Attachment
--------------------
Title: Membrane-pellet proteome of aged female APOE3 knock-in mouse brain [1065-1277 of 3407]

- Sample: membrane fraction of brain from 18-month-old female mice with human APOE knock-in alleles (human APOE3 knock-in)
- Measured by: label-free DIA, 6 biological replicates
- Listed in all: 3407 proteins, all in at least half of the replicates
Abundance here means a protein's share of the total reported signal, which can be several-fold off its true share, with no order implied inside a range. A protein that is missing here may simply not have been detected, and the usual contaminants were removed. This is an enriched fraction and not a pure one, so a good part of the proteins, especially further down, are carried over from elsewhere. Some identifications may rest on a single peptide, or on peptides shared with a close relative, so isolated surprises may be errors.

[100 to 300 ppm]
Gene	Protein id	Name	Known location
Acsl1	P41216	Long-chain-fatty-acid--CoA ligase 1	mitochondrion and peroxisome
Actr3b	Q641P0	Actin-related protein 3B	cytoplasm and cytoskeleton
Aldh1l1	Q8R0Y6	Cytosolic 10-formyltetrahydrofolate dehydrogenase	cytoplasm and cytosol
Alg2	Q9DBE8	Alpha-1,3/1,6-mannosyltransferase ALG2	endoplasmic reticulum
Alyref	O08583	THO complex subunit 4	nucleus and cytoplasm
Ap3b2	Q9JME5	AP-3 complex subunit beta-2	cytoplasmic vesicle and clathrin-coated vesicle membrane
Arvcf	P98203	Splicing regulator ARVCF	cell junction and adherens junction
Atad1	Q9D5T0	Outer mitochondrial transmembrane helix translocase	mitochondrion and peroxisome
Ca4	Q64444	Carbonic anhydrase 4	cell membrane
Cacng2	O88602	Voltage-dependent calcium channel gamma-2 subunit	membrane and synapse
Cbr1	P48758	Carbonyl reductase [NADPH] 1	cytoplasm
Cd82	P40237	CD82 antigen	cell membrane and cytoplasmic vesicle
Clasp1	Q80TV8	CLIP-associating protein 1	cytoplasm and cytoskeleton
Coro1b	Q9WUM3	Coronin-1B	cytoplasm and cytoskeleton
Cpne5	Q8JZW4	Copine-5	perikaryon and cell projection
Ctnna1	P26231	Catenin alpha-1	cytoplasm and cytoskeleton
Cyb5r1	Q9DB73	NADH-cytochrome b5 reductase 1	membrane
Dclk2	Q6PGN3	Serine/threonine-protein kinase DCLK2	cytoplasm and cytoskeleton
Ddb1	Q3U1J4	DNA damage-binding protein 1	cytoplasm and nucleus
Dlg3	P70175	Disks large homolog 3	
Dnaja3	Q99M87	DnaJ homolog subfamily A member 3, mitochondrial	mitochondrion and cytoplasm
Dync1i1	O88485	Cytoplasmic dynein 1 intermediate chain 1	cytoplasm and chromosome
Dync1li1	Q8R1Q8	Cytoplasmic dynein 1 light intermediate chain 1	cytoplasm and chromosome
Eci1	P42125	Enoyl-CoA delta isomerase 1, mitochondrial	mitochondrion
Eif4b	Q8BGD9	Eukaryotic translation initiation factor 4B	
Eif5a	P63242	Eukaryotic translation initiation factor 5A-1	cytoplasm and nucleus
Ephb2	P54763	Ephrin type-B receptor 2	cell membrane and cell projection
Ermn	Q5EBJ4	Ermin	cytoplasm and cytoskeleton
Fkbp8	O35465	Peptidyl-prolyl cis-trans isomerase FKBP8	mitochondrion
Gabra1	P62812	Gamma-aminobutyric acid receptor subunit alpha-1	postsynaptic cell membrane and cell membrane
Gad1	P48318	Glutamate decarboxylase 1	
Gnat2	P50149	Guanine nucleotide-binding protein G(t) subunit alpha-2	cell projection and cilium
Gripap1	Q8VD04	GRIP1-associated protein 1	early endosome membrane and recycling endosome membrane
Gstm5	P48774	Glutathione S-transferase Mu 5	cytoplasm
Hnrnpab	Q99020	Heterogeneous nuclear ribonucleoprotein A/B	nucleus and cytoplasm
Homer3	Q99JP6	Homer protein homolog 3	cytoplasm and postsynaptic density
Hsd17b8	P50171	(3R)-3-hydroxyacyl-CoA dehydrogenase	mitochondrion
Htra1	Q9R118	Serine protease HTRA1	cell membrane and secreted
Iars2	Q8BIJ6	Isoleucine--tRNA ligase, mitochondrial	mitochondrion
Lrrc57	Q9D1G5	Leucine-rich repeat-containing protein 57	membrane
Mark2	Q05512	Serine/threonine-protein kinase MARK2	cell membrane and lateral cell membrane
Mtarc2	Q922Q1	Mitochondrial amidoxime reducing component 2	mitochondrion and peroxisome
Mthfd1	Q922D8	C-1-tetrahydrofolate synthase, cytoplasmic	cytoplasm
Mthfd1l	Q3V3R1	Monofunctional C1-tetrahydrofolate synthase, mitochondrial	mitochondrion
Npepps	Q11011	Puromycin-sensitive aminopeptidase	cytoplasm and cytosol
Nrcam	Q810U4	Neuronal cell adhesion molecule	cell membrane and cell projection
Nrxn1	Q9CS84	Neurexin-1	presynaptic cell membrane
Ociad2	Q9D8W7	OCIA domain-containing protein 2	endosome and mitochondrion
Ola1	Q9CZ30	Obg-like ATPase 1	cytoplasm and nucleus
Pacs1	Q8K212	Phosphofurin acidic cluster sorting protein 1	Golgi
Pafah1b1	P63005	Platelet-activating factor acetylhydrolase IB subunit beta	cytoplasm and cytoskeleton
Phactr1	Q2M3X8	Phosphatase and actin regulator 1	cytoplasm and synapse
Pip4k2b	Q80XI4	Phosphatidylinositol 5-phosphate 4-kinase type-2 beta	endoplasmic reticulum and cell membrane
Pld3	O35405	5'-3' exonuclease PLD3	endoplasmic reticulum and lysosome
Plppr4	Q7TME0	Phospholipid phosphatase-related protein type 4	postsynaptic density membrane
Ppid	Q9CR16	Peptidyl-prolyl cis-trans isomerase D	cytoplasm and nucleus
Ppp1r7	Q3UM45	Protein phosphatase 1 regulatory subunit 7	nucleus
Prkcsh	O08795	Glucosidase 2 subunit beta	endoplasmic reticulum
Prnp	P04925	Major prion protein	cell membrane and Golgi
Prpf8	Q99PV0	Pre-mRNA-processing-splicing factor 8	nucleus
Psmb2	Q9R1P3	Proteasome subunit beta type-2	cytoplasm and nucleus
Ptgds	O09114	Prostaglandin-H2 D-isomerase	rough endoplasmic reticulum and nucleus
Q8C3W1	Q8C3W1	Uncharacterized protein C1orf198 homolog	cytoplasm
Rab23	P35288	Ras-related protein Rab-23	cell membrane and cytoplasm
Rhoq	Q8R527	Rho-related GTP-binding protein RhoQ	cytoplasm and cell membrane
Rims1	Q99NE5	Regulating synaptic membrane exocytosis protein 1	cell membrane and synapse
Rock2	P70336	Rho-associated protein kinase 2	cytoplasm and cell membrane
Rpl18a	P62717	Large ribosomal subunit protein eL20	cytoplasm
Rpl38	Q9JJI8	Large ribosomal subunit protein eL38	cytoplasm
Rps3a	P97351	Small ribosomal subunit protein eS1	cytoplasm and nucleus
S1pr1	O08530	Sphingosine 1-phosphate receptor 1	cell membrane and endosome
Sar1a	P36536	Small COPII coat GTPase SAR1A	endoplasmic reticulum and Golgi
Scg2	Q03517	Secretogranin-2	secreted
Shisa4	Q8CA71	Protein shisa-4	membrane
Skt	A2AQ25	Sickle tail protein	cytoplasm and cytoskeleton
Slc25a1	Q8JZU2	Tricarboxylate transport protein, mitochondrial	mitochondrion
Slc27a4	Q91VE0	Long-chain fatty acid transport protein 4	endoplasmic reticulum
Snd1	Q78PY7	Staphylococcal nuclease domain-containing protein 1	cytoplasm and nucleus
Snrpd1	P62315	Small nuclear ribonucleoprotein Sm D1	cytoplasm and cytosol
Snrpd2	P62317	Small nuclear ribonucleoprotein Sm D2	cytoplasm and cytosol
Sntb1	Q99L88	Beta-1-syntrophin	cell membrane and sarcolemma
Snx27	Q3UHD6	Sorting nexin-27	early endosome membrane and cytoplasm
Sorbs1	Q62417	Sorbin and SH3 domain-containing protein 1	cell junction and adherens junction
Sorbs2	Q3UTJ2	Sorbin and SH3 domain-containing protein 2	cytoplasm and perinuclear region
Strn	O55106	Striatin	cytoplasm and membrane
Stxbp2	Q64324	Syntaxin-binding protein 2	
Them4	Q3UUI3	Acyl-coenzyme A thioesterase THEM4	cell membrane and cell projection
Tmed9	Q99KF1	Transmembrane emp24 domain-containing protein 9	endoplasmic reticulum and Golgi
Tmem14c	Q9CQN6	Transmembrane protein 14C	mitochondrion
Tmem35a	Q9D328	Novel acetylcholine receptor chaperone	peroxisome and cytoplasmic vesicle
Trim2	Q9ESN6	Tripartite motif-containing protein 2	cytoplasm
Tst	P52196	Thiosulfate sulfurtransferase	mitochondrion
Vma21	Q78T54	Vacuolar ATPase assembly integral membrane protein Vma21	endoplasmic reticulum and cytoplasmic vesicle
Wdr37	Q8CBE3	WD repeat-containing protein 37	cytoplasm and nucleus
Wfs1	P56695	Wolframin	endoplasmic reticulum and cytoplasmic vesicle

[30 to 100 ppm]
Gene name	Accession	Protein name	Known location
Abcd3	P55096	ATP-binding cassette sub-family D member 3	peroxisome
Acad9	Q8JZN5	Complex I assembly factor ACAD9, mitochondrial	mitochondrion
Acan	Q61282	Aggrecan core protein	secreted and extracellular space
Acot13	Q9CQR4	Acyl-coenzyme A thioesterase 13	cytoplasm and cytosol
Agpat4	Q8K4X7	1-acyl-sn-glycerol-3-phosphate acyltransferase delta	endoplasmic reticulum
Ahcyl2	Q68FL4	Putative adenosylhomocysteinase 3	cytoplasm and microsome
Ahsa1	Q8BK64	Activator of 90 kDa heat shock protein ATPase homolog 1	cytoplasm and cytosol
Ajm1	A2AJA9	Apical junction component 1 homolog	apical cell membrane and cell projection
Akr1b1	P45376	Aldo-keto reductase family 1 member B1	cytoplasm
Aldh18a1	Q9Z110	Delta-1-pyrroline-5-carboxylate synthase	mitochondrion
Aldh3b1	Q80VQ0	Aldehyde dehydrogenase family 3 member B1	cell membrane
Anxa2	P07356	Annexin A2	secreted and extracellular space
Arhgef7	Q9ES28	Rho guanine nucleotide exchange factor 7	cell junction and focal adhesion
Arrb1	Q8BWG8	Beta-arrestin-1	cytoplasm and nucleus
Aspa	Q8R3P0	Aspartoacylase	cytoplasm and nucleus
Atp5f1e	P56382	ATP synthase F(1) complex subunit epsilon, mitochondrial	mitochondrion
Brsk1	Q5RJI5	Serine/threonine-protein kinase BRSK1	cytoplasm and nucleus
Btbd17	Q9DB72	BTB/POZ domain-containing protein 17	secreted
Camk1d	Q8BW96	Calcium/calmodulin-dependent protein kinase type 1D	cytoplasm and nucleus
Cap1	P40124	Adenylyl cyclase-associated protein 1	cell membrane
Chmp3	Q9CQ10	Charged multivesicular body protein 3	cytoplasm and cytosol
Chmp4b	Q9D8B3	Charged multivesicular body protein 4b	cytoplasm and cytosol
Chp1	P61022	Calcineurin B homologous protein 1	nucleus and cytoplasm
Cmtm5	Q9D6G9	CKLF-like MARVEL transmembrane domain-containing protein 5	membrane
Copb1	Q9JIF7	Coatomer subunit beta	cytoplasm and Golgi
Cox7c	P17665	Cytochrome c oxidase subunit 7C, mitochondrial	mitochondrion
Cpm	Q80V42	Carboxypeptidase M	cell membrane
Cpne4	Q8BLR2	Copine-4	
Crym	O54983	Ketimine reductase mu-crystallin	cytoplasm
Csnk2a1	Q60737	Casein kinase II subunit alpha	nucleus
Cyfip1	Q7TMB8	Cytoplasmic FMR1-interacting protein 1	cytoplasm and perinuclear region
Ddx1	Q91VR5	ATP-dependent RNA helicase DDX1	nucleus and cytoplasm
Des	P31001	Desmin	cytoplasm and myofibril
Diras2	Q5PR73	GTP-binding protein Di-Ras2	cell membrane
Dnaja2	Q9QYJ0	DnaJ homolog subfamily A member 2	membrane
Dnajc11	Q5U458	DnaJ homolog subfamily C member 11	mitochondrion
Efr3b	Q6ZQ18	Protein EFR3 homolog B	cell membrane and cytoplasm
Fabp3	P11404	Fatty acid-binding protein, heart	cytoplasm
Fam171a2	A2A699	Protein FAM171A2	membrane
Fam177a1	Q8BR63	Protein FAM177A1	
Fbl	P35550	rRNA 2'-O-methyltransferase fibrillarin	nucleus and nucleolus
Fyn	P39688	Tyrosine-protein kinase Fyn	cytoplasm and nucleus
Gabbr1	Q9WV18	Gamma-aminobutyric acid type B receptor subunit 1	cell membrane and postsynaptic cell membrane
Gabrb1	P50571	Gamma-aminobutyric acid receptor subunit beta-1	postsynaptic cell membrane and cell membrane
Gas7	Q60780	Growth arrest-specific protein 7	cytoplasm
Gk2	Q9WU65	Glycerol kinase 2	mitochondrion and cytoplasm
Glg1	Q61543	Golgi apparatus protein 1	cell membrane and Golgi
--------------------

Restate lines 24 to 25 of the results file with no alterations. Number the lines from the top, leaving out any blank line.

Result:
Cyb5r1	Q9DB73	NADH-cytochrome b5 reductase 1	membrane
Dclk2	Q6PGN3	Serine/threonine-protein kinase DCLK2	cytoplasm and cytoskeleton